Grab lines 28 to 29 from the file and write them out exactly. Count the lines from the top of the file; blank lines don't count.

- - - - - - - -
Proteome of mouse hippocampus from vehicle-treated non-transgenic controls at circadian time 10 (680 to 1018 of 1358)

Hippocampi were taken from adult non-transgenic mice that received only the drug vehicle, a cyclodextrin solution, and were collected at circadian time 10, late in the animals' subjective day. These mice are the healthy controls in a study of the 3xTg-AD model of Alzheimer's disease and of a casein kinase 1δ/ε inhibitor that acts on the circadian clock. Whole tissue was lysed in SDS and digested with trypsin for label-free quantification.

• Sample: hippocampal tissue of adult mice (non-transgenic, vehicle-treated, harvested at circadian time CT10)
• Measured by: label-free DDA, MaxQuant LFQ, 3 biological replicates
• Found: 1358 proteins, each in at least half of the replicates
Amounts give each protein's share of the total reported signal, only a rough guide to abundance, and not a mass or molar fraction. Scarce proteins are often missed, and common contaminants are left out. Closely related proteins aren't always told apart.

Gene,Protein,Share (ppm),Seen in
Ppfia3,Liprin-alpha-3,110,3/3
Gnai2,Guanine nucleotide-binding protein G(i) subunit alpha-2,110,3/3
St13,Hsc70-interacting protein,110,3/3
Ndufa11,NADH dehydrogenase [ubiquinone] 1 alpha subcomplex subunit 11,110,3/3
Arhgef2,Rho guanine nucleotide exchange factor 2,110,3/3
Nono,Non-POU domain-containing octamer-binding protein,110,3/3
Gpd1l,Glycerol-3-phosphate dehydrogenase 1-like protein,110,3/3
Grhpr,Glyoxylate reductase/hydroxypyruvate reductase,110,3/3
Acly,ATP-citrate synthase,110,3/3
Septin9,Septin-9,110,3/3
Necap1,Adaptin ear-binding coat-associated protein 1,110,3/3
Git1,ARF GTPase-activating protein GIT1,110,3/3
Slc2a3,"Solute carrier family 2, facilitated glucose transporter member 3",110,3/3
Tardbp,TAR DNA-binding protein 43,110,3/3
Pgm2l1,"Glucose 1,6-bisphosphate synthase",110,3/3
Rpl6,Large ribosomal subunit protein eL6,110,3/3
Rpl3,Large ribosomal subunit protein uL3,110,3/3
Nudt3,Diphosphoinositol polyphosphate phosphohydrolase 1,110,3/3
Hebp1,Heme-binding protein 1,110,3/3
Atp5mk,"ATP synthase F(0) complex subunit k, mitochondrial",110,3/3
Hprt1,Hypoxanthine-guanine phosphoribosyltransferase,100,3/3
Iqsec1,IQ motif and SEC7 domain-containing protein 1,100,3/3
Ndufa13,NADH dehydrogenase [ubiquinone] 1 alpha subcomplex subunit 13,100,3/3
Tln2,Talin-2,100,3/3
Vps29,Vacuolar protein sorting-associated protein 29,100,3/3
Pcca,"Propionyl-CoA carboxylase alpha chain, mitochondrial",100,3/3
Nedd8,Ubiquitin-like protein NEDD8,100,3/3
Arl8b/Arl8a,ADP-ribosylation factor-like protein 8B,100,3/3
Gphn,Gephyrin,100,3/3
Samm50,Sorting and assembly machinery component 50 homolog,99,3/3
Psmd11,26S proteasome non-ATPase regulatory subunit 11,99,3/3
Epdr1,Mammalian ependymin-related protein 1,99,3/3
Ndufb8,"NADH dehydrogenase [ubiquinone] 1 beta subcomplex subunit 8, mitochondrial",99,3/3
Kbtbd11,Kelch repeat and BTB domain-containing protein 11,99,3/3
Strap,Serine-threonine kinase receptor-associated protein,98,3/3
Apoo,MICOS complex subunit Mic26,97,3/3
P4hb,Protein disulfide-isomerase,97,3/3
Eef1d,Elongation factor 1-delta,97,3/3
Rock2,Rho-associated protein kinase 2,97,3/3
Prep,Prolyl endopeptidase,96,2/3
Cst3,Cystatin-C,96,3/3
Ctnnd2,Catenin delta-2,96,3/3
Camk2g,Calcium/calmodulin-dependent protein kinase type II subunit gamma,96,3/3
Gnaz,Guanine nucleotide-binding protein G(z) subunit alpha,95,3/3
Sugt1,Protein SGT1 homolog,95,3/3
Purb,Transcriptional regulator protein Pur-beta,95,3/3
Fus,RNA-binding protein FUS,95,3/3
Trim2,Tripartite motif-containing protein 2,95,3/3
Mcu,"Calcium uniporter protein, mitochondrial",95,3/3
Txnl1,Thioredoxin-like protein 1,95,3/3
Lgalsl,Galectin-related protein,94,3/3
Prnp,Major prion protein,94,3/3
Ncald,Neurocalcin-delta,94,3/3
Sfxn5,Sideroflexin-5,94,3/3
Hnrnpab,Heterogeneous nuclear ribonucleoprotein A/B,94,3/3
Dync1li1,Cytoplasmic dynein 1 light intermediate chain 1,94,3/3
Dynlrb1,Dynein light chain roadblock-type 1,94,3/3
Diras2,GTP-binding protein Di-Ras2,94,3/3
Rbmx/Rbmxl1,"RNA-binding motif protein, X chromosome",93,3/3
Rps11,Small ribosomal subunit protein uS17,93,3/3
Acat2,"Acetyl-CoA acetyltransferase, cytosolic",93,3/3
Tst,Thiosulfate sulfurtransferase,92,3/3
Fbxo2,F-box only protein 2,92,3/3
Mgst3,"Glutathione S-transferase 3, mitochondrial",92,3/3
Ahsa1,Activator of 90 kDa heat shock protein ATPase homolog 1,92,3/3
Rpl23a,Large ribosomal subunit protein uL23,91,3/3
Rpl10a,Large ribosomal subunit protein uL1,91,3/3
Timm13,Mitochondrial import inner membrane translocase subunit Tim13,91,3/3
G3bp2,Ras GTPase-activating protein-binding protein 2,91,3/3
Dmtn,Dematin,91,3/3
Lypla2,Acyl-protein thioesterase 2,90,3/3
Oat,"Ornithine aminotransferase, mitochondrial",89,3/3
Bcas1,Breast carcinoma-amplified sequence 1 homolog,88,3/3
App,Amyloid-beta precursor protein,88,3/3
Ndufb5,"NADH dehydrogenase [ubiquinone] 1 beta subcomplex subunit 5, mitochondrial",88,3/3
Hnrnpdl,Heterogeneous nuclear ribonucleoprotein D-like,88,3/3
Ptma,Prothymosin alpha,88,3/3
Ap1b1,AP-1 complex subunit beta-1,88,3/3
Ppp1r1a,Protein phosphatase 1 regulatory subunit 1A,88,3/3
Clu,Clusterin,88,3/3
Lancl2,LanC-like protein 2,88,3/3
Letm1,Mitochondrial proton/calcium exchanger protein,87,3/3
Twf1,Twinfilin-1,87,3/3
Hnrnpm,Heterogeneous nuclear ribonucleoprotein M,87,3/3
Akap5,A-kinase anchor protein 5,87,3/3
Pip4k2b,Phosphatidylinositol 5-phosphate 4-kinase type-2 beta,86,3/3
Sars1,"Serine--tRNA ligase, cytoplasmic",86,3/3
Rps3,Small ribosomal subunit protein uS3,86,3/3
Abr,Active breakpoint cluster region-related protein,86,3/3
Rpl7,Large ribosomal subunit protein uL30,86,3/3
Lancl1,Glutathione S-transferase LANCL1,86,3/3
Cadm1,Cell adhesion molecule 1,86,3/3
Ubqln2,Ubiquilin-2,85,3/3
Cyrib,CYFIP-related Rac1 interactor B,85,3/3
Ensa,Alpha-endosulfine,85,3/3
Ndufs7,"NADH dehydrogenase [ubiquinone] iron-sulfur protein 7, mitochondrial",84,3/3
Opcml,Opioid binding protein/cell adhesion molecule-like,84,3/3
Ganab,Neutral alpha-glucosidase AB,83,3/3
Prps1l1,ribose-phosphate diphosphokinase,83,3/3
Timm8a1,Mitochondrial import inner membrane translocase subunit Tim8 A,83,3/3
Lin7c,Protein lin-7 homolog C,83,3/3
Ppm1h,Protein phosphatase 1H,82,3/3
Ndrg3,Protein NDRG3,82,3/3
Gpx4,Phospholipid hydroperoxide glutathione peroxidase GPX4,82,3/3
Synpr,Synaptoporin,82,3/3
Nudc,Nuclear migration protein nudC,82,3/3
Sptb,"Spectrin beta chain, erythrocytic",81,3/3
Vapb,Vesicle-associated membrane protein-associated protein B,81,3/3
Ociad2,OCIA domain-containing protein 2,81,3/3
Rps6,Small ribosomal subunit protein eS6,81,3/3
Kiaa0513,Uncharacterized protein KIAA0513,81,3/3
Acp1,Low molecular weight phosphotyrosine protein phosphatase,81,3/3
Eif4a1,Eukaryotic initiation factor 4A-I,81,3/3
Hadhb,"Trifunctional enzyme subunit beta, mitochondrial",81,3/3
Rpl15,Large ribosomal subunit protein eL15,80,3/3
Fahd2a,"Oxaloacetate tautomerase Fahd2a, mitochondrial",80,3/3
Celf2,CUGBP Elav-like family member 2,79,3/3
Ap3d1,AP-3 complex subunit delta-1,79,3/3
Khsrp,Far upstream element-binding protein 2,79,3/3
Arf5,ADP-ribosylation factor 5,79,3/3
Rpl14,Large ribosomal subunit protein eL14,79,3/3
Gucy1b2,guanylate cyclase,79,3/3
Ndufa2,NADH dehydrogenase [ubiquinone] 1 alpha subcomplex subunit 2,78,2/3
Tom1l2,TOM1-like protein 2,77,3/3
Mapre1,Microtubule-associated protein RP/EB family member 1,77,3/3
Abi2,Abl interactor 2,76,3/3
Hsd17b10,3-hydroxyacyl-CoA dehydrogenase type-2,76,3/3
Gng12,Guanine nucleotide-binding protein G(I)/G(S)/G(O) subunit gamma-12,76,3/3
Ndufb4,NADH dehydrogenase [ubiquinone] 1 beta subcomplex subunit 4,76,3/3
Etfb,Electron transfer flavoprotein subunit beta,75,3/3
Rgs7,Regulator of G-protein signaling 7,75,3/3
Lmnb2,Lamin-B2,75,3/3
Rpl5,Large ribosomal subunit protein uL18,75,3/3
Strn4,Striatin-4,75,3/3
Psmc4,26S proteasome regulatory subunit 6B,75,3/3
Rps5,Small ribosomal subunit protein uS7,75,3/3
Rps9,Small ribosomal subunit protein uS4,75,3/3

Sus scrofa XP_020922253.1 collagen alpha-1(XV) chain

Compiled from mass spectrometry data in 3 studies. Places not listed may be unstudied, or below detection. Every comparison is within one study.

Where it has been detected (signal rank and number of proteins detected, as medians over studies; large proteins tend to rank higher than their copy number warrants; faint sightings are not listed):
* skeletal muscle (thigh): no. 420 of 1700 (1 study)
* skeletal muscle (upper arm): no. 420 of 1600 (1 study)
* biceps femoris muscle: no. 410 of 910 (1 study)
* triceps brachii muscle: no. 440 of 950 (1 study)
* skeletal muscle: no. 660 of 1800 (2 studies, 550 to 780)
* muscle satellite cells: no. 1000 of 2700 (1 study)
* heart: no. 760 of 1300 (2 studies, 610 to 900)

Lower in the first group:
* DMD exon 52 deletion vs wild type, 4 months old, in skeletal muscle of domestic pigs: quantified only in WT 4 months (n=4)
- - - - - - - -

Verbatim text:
Hprt1,Hypoxanthine-guanine phosphoribosyltransferase,100,3/3
Iqsec1,IQ motif and SEC7 domain-containing protein 1,100,3/3